“The Bridge” is a non-narrative documentary on the border to the cinematic essay, comparable perhaps to the films NYC and Belgrade films we had seen on Monday, but with a decisive political undertone. The film's subject is the gigantic Nanjing Yangtze River Bridge, which is not only a important part of Nanjing's infrastructure, but also a kind of monument to the Chinese People's Republic's engineering potential. Xu Xin's film, though, ignores the heroic aspect of the bridge, focussing rather on small scenes of people somehow associated with the bridge or simply passing by, like a young tourist couple taking pictures, some workers whiling away time in their cabin or a man in a raincoat trying to cross bridge at a traffic light, which – judging from the display attached to the lights – is set to just 7 seconds, so crossing it within the allocated time frame and not getting stuck in the middle of the road seems like a veritable feat in itself. Obviously – besides taking pictures for your album –, the bridge is not intended for any kind of true interaction between architecture and the people; a problem often plaguing institutions and structures in political systems which have to put the identifier “People's” into their denomination, as the connection between “people” and “society” might be eventually overlooked otherwise. There is an irony to the social realist statue depicting the traditional warrior/worker/doctrinaire standing on the side of the bridge, shown at the beginning of the film – it should have rather been a miniature replica of the bridge itself, or maybe the Chinese mainland (think of Ai Weiwei's sarcastic “Map of China”, carved from the remnants of a destroyed historical temple), instead of any kind of even aesthetically & politically streamlined individual. Unsurprisingly, the Nanjing Yangtze River Bridge is a popular suicide venue in China; Xu Xiu states a number of 2000 people at the end of the film, a supposedly unauthorised but still shocking statistic.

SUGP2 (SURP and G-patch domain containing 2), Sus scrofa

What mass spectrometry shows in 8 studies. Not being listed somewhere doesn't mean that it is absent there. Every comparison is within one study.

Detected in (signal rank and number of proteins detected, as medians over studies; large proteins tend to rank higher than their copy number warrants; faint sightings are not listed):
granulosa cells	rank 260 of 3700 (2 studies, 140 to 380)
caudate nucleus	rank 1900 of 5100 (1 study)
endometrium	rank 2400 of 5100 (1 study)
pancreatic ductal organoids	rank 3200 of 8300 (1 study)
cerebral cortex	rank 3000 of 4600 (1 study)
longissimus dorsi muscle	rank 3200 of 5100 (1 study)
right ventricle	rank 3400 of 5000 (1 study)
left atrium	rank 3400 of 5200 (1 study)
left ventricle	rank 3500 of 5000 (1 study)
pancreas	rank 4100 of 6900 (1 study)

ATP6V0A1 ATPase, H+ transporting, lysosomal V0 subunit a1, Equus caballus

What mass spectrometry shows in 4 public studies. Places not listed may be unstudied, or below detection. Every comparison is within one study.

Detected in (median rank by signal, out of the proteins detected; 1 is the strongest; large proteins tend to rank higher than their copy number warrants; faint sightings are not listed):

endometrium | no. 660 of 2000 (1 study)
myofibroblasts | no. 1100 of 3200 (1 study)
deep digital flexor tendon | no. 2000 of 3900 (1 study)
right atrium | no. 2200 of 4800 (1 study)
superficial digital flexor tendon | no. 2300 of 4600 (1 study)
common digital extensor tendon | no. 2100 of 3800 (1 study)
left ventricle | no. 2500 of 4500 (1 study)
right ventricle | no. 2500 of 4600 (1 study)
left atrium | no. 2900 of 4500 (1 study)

Jacob Birken

expand for program and location details

Cities, Memory and Urban Development

Kommunales Kino, a film art house theater in Freiburg (in Germany), organizes a special evening on China on Tuesday, July the 22nd 2008 from 7:30pm. A program of recent short documentaries proposed by Fragments will be presented and the subject deals with cities in China (Shanghai, Nanjing, Beijing, Guangzhou) and the urban development. The screening will be followed by another screening of the film Fish and Elephant by Li Yu (2001).

Under Construction (Liu Zhenchen, 2007, 9 min)
Rice and Coins (MaiZi, 2007, 1 min)
Floating Memory (Liu Wei, 2001, 10 min)
Up and Down (Wang Wo, 2007, 12 min)
The Bridge (Xu Xin, 2007, 16 min)
Lead To (Zhao Dayong, 2007, 12 min)
Perform (MaiZi, 2007, 1 min)
Empty Room (Zhang Xuezhou, 2006, 5 min)

full program (pdf)

Kommunales Kino,
Urachstr. 40, 79102 Freiburg, Germany